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Volume 12, Number 45
December 21, 2009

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In This Issue
Iran Initiative
JCPA/UJC Israel Advocacy Initiative
Save Darfur
This Week in Washington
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JCPA speaks to you each week, alerting you to what the community relations field is doing to safeguard the rights of Jews here, in Israel, and around the world and to protect, preserve and promote a just, democratic and pluralistic American society. For three generations, we have brought together diverse voices in the Jewish community to unite a strong Jewish public policy force.

We hope you will continue to enjoy our three weekly emails.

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The Jewish Council for Public Affairs (JCPA) is the united voice of the organized Jewish community.

For more than sixty years, the JCPA has identified issues, formulated policy, developed strategies and programs, and given expression to a strongly united Jewish communal voice. JCPA's has an unparalleled capacity to mobilize grassroots activism, through our network of 14 national and 125 local member agencies. The JCPA serves as a catalyst that heightens community awareness, encourages civic and social involvement, and deliberates key issues of importance to the Jewish community.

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Iran Initiative
Iran Refined Petroleum Sanctions Act Passes in the House. The House of Representatives approved legislation on December 15 to impose sanctions on foreign companies that help supply gasoline to Iran, a move lawmakers hope will deter Tehran from pursuing its nuclear program. The bill authorizes President Barack Obama to levy sanctions on energy companies that directly provide gasoline to Iran along with the firms that provide insurance and tankers to facilitate the fuel shipments. The Senate is likely to approve a similar bill, but a vote is not expected until early next year. The legislation would expand an existing U.S. law that seeks to punish foreign companies that invest more than $20 million a year in Iran's energy sector. "This bill has one overriding goal: To prevent Iran from achieving a nuclear weapons capability," said Representative Howard Berman (D-CA), Chair of the House Committee on Foreign Affairs and sponsor of the legislation. Read the full article from Reuters here.  To see the Jewish Council for Public Affairs' press release on the vote, click here.

Big Crowds of Mourners Chant Anti-Government Slogans During Funeral of Iran's Leading Dissident Cleric. 
Grand Ayatollah Hossein Ali Montazeri, who died on Saturday night at age 87, was viewed as the spiritual patron of an opposition movement that blossomed after a disputed presidential election in June and has proved resilient despite repeated efforts to suppress it. The reformist website Jaras said hundreds of thousands of people joined a procession for Montazeri, an architect of Iran's 1979 Islamic revolution that toppled the U.S.-backed shah. He later became a fierce critic of its present hard-line leadership.  To read the full New York Times article, click here.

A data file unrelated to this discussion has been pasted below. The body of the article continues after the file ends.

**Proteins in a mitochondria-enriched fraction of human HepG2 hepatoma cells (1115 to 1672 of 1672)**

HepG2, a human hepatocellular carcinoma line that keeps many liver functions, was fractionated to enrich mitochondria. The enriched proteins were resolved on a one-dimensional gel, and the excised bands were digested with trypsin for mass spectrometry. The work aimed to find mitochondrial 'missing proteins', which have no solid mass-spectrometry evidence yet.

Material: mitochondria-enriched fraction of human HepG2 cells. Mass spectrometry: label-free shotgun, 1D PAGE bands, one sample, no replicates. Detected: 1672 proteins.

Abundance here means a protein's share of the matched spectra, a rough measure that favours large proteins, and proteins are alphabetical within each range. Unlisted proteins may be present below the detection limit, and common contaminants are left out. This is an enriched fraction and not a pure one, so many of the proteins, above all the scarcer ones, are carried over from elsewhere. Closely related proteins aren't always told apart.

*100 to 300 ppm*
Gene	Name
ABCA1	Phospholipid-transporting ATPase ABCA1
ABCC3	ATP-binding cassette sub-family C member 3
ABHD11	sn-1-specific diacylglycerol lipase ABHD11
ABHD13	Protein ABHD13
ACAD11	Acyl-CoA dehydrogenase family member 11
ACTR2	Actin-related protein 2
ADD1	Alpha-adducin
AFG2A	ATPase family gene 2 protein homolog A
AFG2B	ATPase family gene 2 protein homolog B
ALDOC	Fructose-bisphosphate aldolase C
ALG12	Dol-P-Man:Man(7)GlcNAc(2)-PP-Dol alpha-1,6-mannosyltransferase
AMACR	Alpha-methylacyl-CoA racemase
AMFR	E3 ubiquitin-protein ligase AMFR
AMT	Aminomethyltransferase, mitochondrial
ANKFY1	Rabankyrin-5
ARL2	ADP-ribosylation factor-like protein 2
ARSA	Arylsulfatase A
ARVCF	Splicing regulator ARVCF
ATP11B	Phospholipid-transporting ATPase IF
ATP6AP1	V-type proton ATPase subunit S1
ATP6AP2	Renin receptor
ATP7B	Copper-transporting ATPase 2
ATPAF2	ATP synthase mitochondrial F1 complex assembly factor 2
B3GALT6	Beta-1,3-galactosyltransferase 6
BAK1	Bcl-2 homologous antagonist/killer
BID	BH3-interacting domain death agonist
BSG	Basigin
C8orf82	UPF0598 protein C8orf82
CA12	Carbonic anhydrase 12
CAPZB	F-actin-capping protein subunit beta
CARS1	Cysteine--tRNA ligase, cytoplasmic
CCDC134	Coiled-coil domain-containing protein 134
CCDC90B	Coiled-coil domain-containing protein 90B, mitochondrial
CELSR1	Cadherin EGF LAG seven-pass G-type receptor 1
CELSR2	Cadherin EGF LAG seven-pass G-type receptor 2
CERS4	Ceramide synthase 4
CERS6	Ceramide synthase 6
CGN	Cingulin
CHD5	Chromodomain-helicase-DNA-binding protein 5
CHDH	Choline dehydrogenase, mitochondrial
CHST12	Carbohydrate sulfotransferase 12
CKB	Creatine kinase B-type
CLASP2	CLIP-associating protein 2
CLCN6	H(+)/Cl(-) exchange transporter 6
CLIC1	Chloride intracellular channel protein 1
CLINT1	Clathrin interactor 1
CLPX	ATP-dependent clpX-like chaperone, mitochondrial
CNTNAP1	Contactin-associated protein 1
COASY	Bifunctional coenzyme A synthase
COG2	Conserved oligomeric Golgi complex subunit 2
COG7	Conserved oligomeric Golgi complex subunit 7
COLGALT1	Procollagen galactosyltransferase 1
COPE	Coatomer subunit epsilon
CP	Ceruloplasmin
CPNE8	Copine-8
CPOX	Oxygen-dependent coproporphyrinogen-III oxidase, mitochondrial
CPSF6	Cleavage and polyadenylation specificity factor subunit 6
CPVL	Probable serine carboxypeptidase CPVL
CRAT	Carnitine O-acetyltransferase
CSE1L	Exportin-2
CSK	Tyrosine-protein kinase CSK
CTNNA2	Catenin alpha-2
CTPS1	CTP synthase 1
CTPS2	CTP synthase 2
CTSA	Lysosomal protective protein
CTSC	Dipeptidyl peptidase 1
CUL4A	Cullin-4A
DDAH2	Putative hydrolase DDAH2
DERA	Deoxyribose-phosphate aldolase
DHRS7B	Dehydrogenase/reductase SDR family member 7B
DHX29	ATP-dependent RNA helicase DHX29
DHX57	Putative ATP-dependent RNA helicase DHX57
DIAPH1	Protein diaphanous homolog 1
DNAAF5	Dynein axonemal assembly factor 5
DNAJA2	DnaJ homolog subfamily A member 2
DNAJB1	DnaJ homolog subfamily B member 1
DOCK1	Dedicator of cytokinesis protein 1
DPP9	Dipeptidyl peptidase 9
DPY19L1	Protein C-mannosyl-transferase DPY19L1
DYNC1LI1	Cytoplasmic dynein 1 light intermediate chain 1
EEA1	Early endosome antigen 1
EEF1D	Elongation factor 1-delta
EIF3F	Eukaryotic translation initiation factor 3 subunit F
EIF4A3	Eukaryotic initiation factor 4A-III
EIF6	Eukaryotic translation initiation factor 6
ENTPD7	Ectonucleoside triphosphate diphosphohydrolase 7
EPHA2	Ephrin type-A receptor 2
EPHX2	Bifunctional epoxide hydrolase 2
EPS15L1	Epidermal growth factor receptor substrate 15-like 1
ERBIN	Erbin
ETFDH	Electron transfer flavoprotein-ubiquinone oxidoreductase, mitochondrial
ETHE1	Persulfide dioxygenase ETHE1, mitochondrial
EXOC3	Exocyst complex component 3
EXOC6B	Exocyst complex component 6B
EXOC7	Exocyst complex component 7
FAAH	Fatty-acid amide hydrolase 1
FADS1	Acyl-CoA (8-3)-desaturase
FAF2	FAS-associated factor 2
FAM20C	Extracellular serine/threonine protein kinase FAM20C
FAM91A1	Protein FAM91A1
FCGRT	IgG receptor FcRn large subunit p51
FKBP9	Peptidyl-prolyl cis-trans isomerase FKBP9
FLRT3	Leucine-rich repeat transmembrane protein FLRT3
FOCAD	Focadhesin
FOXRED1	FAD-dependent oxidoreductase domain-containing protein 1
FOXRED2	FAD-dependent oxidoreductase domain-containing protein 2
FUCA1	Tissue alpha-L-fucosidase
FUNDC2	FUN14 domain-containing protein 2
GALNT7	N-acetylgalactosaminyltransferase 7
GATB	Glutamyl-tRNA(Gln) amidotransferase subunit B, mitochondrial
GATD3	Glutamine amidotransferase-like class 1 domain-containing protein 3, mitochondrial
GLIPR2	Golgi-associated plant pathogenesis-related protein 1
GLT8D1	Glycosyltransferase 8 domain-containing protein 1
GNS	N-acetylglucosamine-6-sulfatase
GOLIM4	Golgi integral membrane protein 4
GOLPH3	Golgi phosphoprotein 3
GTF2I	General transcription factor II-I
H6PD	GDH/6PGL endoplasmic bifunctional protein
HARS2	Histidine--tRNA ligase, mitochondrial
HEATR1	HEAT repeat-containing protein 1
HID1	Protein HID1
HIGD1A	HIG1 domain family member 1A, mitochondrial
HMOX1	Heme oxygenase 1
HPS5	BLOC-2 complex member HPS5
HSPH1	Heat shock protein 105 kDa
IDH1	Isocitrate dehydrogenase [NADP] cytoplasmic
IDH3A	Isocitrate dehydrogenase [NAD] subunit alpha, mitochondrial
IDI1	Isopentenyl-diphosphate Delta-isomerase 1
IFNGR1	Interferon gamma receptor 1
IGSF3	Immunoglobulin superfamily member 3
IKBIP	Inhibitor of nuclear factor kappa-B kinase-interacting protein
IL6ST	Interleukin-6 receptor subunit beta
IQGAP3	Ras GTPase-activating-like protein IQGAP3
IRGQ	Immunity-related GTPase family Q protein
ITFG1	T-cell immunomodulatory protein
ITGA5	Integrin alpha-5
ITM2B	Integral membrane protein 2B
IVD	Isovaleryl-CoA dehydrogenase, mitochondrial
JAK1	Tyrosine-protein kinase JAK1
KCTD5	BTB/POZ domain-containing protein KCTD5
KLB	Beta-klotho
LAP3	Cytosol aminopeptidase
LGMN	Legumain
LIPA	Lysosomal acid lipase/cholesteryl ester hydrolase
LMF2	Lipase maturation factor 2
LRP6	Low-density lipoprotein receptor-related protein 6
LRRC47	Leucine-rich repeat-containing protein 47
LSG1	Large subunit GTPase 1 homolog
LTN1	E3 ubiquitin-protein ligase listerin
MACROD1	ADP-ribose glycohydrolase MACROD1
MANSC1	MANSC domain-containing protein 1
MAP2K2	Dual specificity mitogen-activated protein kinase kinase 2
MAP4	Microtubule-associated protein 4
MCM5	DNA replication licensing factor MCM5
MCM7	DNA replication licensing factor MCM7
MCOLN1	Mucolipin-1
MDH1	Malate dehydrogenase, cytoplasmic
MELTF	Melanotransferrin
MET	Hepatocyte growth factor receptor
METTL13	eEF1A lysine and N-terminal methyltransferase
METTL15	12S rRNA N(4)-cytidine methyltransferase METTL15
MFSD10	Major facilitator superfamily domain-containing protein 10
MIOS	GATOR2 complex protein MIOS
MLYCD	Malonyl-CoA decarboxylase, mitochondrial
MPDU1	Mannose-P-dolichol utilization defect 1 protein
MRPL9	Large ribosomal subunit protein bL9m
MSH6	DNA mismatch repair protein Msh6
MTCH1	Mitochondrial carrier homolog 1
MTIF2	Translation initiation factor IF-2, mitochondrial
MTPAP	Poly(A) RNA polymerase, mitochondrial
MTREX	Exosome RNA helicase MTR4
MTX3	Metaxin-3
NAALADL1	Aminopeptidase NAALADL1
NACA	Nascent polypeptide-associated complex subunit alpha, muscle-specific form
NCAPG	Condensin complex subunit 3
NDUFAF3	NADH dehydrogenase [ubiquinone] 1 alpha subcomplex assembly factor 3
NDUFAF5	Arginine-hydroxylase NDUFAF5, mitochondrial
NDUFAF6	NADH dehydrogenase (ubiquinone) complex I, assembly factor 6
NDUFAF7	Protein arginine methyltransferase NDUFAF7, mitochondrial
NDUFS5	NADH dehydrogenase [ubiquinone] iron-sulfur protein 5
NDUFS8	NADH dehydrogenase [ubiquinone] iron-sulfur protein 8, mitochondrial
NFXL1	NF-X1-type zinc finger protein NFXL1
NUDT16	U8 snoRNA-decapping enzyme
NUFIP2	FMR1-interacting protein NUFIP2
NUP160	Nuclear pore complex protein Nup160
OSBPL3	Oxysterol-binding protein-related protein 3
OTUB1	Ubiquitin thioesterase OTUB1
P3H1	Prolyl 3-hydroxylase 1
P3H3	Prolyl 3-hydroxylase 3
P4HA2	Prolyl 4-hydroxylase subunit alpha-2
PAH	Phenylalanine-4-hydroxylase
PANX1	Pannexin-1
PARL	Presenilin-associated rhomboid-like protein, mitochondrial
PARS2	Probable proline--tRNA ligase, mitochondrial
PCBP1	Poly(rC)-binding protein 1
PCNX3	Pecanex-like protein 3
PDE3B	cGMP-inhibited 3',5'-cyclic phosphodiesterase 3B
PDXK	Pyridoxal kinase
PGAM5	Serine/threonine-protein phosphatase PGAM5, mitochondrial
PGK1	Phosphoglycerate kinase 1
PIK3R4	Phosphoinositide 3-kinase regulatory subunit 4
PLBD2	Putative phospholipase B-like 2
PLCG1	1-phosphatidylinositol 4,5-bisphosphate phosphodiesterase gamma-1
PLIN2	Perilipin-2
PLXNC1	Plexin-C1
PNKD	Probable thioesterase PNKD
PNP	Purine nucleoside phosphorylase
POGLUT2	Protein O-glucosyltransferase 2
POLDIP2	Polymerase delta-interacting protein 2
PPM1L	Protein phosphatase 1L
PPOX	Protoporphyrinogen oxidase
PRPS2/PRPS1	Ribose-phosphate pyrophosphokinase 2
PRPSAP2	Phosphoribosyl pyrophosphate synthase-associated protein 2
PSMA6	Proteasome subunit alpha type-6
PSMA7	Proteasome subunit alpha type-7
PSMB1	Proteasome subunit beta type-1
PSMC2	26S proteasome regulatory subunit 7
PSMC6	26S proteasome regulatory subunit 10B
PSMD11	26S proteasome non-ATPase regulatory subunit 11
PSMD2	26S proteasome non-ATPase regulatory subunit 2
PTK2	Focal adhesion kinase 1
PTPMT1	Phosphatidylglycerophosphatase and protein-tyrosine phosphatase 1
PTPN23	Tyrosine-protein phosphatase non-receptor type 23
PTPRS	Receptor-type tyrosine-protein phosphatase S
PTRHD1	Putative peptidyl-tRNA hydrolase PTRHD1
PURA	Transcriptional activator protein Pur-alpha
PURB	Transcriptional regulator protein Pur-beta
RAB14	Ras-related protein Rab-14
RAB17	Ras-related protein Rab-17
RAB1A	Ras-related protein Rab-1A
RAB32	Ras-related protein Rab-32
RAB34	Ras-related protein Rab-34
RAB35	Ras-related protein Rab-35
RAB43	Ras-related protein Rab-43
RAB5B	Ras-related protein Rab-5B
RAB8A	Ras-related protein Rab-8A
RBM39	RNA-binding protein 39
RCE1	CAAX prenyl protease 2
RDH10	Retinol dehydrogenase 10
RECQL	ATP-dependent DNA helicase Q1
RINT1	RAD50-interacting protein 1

JCPA/jewish federations
Israel Advocacy Initiative

Israel Takes the Lead in World's Water Technologies. In a country with scarce water resources, Israel has always had to take an innovative approach to water use and management. Now that innovation is paying off. Since Netafim first began selling the Israeli invention of drip irrigation, Israel has become one of the world's leading powerhouses in water technology, with hundreds of cutting edge water and sustainable energy companies offering a vast range of new technologies. Many of the most exciting companies emerging today are start-ups. These include Takadu, which has developed a unique technology that enables water utilities to detect and send alerts about leaks in water networks; Applied Cleantech which views sewage as a treasure trove, and has a wastewater treatment process that recycles municipal sewage into usable commodities; and Solaris Synergy, a company that has developed a system of mirrors that concentrates the sun on special solar collectors that can float on any body of water.  Read more from Israel21c here.

Residents of Sderot Light Hanukkah Menorah Made From Hollowed Qassam Rockets. The lighting was organized by Yeshiva Hesder Sderot, a Jewish school that combines Torah study with army service.  Sderot, a city of almost 20,000 residents, is less than a mile from the Gaza Strip.  More than 10,000 rockets have been fired at Jewish population centers there during the last eight years.  The menorah was visible from most of Sderot.  To see the full article from worldnetdaily.com, click here.
Save Darfur

Sudan Vote Amid Surge in Violence.  A growing wave of tribal violence and increased political tensions threatens to re-ignite Africa's bloodiest civil wars.  More than 2,000 people have died and 250,000 been displaced this year as a result of tribal conflicts in Southern Sudan, making 2009 the most violent year in the region since the end of Sudan's decades-long civil war. With thousands of people streaming into refugee camps in scenes reminiscent of genocidal fighting in the western state of Darfur, the aid agency Medecins Sans Fronteres (Doctors Without Borders or MSF) has called for urgent international intervention.  Click here to read the entire article from the National Post.